Author(s): Wolitski RJ, Valdiserri RO, Denning PH, Levine WC, Wolitski RJ, Valdiserri RO, Denning PH, Levine WC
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Abstract HIV remains a critical health issue for men who have sex with men (MSM). In the United States, an estimated 365,000 to 535,000 MSM are living with HIV, and 42\% of new HIV infections occur in this population. Recent data on sexually transmitted diseases and on sexual behavior indicate the potential for a resurgence in HIV infections among MSM. Outbreaks of gonorrhea and syphilis have been reported in a growing number of cities, and several studies have observed an increase in unprotected anal intercourse among MSM. These increases in HIV risk behavior may be attributed to several factors that have affected the sexual practices of MSM, including changes in beliefs regarding the severity of HIV disease. These emerging data have implications for surveillance and intervention research activities and indicate a need to reevaluate, refocus, and reinvigorate HIV prevention efforts for MSM. Our recommendations for addressing the HIV prevention needs of MSM include the need to consider HIV-related issues within the broader context of the physical, mental, and sexual health of MSM.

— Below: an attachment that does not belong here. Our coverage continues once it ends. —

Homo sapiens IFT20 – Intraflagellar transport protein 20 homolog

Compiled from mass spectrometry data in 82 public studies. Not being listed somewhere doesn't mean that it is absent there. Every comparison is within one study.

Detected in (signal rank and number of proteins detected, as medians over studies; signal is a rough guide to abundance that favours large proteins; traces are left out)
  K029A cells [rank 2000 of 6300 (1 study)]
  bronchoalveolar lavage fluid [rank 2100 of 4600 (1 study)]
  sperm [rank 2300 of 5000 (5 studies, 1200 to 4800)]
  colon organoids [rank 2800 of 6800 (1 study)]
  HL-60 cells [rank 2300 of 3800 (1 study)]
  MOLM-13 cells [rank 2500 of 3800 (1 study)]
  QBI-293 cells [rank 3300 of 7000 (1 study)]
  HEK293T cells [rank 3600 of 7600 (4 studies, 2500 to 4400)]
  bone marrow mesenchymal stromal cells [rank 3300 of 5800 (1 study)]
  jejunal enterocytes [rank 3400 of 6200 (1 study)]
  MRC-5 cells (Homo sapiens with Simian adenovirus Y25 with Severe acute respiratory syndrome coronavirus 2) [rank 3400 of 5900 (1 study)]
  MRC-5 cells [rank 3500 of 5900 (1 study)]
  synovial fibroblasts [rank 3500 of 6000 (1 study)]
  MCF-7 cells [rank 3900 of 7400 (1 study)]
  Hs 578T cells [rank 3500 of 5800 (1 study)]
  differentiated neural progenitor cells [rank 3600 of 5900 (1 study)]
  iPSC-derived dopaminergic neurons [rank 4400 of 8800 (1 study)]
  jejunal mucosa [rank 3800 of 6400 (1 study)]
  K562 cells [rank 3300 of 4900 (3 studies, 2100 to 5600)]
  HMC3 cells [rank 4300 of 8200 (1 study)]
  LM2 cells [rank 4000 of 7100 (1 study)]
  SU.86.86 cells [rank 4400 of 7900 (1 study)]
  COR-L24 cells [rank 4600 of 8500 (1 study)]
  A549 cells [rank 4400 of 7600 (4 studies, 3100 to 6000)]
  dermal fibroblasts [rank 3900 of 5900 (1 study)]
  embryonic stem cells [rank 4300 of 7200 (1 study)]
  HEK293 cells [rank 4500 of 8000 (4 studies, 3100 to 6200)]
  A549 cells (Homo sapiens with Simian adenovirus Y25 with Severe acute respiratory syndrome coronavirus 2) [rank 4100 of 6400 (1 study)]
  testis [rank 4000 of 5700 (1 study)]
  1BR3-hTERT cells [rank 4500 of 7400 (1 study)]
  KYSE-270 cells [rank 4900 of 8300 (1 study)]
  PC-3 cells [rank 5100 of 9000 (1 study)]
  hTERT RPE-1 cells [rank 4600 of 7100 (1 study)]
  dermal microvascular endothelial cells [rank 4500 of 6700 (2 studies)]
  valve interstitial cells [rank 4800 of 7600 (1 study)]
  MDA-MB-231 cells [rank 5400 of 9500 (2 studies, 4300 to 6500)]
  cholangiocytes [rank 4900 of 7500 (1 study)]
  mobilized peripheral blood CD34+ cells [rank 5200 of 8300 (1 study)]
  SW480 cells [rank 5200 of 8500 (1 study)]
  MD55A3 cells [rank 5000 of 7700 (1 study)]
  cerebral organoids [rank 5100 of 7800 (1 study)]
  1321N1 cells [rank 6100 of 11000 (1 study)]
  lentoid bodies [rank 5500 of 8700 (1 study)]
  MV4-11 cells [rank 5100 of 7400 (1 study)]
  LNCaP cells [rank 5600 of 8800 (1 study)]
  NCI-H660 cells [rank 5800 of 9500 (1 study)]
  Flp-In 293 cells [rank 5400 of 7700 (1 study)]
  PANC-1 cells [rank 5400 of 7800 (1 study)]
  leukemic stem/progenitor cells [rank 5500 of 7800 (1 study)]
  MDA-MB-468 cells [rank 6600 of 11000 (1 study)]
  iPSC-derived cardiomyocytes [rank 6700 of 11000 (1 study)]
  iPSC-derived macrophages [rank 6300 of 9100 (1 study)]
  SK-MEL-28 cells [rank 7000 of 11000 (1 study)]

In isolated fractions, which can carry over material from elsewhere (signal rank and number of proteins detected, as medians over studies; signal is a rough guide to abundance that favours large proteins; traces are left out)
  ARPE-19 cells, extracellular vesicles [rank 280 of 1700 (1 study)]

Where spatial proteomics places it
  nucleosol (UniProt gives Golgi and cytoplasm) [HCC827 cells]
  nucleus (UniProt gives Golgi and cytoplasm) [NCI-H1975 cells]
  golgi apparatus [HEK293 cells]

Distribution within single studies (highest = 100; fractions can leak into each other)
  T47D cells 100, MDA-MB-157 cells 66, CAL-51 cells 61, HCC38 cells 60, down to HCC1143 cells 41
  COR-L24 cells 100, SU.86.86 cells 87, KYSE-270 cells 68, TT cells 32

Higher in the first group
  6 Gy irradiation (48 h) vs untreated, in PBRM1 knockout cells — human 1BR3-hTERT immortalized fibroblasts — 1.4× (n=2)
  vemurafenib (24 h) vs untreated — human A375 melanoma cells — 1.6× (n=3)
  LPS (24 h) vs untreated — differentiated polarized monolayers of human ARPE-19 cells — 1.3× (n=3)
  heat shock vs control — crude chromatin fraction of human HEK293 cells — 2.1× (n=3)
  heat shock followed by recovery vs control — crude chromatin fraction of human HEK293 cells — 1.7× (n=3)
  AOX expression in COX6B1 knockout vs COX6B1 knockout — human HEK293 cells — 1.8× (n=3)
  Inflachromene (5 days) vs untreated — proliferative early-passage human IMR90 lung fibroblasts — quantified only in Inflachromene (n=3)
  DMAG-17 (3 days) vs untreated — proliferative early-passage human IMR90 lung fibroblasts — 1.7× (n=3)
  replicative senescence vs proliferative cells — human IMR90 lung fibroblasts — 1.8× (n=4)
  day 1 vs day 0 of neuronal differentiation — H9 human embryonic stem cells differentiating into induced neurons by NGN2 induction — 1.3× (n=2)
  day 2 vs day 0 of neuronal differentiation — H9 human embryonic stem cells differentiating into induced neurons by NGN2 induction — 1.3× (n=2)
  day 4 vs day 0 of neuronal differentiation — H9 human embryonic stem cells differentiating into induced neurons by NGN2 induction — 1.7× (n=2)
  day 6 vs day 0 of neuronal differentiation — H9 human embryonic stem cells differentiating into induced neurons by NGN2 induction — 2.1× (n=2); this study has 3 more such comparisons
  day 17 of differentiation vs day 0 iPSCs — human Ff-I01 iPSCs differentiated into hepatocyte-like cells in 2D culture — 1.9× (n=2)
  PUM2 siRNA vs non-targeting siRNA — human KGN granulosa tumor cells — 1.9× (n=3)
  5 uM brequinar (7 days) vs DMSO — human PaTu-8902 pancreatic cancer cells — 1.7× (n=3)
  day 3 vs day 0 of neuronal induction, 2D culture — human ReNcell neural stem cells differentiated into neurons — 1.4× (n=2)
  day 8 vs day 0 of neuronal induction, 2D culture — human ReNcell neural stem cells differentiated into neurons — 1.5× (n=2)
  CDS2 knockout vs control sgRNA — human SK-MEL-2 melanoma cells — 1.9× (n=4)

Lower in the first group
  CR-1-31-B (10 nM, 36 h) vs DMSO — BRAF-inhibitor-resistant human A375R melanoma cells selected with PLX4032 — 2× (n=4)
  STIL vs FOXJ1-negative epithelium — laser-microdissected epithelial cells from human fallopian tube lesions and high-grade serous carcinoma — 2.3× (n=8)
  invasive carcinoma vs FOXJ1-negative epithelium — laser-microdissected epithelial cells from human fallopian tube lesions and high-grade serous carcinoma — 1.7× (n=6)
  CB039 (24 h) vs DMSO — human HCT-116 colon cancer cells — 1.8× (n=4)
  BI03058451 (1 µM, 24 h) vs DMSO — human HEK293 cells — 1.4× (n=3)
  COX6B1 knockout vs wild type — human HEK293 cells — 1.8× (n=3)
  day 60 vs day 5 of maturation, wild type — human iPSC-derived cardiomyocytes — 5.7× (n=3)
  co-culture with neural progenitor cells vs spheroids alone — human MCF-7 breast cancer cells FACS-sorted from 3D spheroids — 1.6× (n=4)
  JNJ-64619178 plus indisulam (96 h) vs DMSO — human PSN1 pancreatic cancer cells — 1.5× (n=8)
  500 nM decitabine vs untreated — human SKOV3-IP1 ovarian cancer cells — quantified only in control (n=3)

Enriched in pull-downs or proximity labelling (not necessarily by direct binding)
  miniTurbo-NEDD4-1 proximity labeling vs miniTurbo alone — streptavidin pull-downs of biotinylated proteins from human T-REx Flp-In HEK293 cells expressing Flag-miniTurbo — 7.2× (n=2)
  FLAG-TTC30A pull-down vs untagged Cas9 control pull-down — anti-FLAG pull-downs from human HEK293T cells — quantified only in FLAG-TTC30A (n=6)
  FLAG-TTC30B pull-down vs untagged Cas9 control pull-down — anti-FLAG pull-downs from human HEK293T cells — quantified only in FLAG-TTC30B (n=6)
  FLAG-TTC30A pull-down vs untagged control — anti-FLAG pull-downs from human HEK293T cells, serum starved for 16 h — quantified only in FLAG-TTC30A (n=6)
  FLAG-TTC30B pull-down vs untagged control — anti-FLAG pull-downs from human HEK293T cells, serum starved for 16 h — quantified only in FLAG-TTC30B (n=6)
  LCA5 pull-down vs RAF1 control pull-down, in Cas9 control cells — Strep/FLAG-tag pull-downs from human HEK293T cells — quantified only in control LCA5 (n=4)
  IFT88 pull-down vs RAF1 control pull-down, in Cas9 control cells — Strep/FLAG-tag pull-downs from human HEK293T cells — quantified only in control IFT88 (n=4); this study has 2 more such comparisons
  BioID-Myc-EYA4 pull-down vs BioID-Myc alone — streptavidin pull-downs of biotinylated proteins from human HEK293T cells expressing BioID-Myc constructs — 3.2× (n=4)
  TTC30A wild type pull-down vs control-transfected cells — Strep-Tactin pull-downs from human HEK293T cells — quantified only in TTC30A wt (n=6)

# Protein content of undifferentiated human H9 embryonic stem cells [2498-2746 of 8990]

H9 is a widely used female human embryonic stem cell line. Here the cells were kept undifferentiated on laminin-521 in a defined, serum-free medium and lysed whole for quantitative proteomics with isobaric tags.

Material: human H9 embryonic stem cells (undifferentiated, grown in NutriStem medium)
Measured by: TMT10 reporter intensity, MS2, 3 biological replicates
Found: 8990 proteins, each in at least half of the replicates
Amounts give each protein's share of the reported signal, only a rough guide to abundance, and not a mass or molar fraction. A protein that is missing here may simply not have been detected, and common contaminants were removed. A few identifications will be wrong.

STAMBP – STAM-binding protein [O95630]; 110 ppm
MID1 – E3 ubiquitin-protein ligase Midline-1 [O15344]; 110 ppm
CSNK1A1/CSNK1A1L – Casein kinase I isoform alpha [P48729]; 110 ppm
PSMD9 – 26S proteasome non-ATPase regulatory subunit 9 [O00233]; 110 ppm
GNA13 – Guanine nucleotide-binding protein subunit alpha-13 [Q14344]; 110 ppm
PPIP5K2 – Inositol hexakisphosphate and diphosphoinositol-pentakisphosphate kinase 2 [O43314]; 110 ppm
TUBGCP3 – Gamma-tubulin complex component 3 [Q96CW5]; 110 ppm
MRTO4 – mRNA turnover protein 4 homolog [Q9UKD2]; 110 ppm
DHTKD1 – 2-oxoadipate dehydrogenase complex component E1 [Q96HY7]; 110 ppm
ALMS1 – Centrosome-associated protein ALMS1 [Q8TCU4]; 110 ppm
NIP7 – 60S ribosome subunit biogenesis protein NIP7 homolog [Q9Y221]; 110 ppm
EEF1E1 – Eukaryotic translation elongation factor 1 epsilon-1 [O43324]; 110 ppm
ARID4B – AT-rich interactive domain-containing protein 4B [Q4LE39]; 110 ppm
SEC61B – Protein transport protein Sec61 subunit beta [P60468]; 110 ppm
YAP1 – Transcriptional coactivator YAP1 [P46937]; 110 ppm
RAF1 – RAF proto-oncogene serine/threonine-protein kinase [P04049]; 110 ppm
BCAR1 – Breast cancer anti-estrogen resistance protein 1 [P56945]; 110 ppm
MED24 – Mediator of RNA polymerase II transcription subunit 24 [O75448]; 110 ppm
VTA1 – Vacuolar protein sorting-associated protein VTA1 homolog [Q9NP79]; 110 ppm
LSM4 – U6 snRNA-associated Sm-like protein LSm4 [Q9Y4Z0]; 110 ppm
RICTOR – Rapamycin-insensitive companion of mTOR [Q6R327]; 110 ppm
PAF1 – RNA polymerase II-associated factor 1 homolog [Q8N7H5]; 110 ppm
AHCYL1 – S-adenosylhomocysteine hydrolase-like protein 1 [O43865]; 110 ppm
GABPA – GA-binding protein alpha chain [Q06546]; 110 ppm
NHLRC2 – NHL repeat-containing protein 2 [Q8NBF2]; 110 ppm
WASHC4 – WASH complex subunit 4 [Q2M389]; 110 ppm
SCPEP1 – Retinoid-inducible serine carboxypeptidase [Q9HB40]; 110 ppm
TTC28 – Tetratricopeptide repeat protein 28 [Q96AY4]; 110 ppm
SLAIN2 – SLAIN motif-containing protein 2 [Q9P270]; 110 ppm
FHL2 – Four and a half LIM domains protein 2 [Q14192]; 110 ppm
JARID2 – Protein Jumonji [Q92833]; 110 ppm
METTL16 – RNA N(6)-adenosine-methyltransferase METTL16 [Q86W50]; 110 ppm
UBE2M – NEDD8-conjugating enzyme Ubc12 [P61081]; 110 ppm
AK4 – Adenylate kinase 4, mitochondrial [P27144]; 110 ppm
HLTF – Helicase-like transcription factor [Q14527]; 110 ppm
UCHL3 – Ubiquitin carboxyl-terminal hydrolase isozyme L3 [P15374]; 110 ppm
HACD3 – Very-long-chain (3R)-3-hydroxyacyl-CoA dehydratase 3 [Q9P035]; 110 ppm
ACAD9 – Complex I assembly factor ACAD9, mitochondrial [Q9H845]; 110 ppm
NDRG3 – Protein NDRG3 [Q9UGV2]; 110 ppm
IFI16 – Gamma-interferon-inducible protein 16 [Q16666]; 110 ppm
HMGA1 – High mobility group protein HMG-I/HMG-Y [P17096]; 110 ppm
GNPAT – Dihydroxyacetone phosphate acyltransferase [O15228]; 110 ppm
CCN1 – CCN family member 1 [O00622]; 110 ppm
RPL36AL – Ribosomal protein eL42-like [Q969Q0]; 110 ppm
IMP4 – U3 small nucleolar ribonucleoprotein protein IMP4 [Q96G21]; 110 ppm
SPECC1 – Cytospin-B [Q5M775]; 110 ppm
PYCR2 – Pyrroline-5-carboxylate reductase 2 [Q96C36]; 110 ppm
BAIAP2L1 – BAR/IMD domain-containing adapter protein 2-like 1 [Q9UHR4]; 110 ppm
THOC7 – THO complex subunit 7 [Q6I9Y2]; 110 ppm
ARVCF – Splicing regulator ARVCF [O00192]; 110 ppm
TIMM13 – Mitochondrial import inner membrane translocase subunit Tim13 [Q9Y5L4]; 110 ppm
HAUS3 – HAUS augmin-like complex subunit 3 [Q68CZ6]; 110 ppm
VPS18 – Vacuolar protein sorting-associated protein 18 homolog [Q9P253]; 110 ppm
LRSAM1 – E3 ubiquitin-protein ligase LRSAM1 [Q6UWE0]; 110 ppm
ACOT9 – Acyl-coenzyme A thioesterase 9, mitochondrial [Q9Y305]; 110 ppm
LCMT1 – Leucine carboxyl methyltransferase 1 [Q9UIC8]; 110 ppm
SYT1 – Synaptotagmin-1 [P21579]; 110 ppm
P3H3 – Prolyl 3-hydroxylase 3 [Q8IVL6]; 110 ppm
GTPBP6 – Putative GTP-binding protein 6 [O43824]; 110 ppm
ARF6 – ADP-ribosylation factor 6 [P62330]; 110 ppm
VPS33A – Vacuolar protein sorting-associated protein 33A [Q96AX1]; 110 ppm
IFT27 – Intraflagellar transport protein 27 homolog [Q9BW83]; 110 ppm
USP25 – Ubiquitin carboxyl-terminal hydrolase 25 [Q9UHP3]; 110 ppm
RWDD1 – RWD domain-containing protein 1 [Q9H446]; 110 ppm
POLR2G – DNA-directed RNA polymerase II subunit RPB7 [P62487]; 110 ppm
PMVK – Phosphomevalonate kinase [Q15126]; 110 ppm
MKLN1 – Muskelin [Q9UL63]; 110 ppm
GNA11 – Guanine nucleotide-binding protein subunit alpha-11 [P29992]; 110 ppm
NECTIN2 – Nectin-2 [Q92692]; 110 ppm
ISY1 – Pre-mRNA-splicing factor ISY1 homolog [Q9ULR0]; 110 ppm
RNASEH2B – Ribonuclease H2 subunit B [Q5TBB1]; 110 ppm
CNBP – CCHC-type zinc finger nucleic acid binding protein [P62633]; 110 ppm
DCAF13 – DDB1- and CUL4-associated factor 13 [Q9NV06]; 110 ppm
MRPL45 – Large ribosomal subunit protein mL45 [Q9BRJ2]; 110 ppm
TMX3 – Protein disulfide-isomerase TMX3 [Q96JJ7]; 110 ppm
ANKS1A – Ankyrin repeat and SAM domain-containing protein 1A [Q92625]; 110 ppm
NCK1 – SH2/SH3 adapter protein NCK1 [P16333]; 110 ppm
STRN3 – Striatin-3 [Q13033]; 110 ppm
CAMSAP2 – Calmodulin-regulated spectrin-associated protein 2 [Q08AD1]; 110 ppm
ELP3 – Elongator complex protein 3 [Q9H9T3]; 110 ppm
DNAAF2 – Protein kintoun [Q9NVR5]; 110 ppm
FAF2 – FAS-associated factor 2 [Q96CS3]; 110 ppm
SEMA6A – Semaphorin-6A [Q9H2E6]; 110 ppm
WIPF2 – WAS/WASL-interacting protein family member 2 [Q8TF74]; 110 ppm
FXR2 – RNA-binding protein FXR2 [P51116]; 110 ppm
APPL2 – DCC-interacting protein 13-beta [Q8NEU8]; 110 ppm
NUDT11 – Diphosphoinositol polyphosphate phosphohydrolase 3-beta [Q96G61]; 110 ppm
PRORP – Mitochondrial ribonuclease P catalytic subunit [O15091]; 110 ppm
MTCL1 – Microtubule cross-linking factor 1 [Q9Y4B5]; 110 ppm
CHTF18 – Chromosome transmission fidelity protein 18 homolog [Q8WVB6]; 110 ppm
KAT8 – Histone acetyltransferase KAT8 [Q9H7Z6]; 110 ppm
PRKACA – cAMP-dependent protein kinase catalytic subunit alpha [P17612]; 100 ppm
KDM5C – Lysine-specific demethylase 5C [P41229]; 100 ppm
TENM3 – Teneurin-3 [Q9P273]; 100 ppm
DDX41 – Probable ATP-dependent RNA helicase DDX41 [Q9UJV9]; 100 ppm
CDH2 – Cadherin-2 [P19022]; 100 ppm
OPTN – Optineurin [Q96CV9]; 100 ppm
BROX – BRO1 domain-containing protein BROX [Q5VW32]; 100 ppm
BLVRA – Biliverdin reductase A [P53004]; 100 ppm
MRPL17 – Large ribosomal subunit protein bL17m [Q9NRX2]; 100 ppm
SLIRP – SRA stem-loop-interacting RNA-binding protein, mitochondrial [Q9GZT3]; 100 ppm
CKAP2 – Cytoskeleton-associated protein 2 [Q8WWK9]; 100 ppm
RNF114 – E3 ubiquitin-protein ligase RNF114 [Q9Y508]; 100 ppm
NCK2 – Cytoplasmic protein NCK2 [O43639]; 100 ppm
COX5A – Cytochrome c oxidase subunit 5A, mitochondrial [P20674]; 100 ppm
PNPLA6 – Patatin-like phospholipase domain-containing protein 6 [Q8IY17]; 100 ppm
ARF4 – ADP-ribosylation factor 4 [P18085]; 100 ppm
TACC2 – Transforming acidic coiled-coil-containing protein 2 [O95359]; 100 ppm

This article was published in Am J Public Health
and referenced in Journal of AIDS & Clinical Research